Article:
The title has a bit of the ring of a rock anthem about it, don’t you think? Up, Up and Away by the 5th Dimension? Or perhaps one of these inspirational business books that promise to get you out of that career rut. A big hallo then for the review of the Financial Ombudsman Service (FOS) by the Rt Hon Lord Hunt of Wirral MBE available at http://www.thehuntreview.org.uk/
I took a look at what Lord Hunt (LH) identified as “the most contentious and difficult issue for this Review“. It got a chapter of its own called “Transparency – Performance Data”. The consumer bodies wanted lots of information with poorly performing companies ‘named and shamed’. The companies resisted it for various fairly predictable reasons – one of which was that “consumers would not understand the information and might be misled by it.” So easily confused they are – poor things. So consumer orgs for and companies against. LH said he was disappointed by this polarised response but he could hardly have been surprised.
In the event he went on to conclude that information on complaint performance is relevant and that there was “no legitimate justification for withholding it as a matter of principle.” The FOS already publishes an anonymised benchmarking table showing the top 11 financial groups. What is surprising is not that the worse performing companies want to keep their performance under wraps but that, according to Walter Merricks, the chief Ombudsman, “the best firm (does not) seem to want to promote its performance positively“.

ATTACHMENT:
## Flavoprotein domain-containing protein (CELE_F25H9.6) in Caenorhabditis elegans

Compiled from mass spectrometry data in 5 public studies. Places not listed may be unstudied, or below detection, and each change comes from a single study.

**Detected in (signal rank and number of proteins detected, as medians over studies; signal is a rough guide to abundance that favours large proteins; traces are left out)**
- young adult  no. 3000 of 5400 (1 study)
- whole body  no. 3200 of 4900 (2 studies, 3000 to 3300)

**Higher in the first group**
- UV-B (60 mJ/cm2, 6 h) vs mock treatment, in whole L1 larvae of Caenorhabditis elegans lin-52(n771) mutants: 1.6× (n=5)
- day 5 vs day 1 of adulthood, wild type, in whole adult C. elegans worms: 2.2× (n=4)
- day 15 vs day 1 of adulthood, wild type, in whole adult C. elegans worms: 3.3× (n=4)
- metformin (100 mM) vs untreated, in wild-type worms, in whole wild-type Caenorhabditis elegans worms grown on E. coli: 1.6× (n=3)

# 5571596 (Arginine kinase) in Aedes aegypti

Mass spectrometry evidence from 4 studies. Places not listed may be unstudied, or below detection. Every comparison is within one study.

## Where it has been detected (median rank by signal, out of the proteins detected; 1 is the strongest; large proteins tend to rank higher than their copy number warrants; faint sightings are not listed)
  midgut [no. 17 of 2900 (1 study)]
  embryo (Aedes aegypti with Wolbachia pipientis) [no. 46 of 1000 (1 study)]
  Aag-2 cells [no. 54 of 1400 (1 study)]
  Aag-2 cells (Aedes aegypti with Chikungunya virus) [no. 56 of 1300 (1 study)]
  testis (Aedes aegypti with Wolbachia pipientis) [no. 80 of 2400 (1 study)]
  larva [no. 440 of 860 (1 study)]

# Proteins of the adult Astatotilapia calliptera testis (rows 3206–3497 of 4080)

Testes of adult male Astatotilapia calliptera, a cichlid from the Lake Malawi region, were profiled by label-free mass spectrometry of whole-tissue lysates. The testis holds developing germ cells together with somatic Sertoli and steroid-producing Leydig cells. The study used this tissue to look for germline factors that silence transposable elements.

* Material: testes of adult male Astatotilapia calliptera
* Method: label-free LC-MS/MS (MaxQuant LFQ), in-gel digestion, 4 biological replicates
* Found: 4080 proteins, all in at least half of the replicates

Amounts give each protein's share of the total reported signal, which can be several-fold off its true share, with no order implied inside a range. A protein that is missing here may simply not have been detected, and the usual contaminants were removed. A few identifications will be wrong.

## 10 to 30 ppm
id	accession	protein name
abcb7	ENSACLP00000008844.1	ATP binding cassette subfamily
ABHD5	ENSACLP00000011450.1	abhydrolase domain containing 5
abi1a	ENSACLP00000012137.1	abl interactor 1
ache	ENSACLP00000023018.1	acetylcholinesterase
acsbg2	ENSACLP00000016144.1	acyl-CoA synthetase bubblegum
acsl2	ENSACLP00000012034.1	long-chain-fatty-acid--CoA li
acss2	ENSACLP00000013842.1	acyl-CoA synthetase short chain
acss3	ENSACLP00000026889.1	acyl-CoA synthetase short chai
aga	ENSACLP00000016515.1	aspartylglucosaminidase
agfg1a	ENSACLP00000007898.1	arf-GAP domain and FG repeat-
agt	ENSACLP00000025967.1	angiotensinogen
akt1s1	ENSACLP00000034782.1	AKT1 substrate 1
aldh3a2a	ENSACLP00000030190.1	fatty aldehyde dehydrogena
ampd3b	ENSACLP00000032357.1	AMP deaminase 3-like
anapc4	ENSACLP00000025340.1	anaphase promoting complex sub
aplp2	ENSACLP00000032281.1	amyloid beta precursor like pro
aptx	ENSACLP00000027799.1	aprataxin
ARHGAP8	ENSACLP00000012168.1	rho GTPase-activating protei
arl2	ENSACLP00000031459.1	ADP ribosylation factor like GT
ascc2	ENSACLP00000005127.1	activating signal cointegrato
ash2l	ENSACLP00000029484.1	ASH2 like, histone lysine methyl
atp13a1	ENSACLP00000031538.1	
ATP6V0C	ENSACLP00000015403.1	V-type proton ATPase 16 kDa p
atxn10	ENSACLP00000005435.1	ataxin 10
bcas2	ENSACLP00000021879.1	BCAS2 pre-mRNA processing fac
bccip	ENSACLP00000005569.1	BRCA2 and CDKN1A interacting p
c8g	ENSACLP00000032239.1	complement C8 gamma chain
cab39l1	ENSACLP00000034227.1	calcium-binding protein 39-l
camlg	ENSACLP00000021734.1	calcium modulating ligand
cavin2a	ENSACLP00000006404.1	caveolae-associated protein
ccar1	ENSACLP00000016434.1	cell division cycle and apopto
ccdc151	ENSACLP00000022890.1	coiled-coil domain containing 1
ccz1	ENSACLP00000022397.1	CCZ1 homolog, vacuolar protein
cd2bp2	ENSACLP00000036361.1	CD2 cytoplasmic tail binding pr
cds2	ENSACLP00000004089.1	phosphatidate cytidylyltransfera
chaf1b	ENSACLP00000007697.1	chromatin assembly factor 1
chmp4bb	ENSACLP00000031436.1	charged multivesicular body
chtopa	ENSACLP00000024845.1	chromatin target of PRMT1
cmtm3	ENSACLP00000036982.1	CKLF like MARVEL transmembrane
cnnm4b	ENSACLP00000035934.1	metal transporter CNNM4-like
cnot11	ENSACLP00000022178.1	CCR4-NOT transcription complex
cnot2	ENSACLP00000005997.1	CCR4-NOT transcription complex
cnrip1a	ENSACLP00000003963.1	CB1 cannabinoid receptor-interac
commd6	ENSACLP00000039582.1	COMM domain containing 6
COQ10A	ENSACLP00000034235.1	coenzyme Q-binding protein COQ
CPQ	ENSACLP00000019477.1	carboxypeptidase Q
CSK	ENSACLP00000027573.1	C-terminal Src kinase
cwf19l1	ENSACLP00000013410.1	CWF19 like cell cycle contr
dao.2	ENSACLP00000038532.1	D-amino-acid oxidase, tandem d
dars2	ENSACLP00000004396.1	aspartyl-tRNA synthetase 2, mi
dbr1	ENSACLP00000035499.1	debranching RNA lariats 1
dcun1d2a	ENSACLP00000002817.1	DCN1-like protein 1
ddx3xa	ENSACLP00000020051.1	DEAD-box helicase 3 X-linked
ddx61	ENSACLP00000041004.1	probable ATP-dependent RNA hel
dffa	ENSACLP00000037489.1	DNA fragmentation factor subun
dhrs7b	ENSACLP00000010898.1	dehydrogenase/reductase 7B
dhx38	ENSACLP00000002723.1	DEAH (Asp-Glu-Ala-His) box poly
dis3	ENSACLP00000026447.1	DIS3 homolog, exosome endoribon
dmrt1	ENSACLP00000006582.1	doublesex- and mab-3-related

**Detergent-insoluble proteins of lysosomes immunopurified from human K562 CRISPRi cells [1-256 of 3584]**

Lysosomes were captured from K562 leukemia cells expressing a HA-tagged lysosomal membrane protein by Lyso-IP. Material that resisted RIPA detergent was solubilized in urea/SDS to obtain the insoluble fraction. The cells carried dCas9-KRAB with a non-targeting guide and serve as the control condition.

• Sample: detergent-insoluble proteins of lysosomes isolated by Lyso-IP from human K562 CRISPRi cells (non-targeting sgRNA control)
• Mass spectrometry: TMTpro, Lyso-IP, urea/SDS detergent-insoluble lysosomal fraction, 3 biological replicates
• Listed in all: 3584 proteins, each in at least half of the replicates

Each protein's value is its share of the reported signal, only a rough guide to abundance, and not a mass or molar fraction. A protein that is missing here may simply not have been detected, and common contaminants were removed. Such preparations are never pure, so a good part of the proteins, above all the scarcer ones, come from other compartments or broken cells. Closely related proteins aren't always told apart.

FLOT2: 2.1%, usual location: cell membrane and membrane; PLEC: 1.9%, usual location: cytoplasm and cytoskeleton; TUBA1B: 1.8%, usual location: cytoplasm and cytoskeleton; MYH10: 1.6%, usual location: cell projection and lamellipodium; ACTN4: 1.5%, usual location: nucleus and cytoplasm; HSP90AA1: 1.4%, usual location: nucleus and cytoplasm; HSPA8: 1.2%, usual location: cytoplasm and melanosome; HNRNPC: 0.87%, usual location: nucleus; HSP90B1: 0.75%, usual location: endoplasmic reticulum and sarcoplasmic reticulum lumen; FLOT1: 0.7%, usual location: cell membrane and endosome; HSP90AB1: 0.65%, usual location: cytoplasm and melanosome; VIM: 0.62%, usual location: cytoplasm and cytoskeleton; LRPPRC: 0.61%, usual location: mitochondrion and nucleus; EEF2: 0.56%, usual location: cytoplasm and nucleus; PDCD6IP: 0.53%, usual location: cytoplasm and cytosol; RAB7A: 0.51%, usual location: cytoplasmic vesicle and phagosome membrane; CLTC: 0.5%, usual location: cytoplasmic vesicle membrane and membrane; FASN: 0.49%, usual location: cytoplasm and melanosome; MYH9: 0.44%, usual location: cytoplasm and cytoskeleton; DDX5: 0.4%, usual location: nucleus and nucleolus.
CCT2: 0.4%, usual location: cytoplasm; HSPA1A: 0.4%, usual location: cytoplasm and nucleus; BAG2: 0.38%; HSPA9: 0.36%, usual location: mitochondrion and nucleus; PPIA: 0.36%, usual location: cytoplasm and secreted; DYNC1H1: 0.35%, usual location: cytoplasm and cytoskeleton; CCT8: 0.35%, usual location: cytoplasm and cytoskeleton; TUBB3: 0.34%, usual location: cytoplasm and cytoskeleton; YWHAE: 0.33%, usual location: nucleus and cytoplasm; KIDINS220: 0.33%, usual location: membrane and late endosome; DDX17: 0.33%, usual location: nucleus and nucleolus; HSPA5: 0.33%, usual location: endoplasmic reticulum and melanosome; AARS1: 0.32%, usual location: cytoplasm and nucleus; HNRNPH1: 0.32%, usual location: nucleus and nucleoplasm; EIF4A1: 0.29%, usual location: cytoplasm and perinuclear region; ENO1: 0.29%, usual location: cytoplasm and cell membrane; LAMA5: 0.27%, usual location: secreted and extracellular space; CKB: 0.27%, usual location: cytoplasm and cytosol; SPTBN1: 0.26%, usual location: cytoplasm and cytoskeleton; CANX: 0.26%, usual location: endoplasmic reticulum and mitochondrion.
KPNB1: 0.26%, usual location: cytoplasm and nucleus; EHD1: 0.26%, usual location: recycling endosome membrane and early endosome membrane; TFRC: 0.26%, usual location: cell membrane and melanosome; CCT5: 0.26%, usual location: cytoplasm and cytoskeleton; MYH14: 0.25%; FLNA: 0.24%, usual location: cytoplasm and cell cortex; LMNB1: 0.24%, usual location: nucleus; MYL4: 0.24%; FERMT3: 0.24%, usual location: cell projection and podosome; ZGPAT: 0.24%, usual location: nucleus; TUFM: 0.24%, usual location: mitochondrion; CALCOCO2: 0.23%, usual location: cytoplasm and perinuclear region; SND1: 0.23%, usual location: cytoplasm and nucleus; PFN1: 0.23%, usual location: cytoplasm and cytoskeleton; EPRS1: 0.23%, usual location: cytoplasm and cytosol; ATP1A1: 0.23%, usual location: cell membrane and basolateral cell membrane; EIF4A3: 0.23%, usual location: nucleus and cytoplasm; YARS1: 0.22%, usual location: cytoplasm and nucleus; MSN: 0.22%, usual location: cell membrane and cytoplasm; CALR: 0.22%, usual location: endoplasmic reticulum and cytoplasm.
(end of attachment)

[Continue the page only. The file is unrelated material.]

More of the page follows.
Hunt suggests a mix of carrot – an Award for exceptional improvement in complaint handling – and stick – the Worst Performer identified in each of the markets the FOS covers by reference to the rate of upheld complaints. Much remains to be decided and the negotiations will go on for a while I would guess. Hunt concludes by saying he finds “openness both desirable and inevitable“. Amen to that.
All this manoeuvring brings to mind how the public sector has addressed the challenge of openness. Public sector performance in this area is a model of openness. If you look at the reports of the Healthcare Commission and the Parliamentary and Health Service Ombudsman, you will find the parties listed and named.
Case No. E.1947/02- 03 Discharge Procedures
Poor transfer arrangements and nursing care
Complaint against BUPA Care Homes and Bexley Bromley and South East London Strategic Health authority, formerly Greenwich Health Authority
Summary of Case
etc. – this is from an old Ombudsman Case – we will await the revised format of cases promised for any day now.
The Healthcare Commission also names the organisations involved in the complaints it deals with – a job it is giving up in April 2009. Escalated complaints go straight to the Ombudsman after that.
So perhaps in preparation, Anne Abraham’s office is doing a consultation on principles of complaint handling – get your comments in by 12th August even if they are covered with sand stuck on with Factor 50. Great reading for the beach.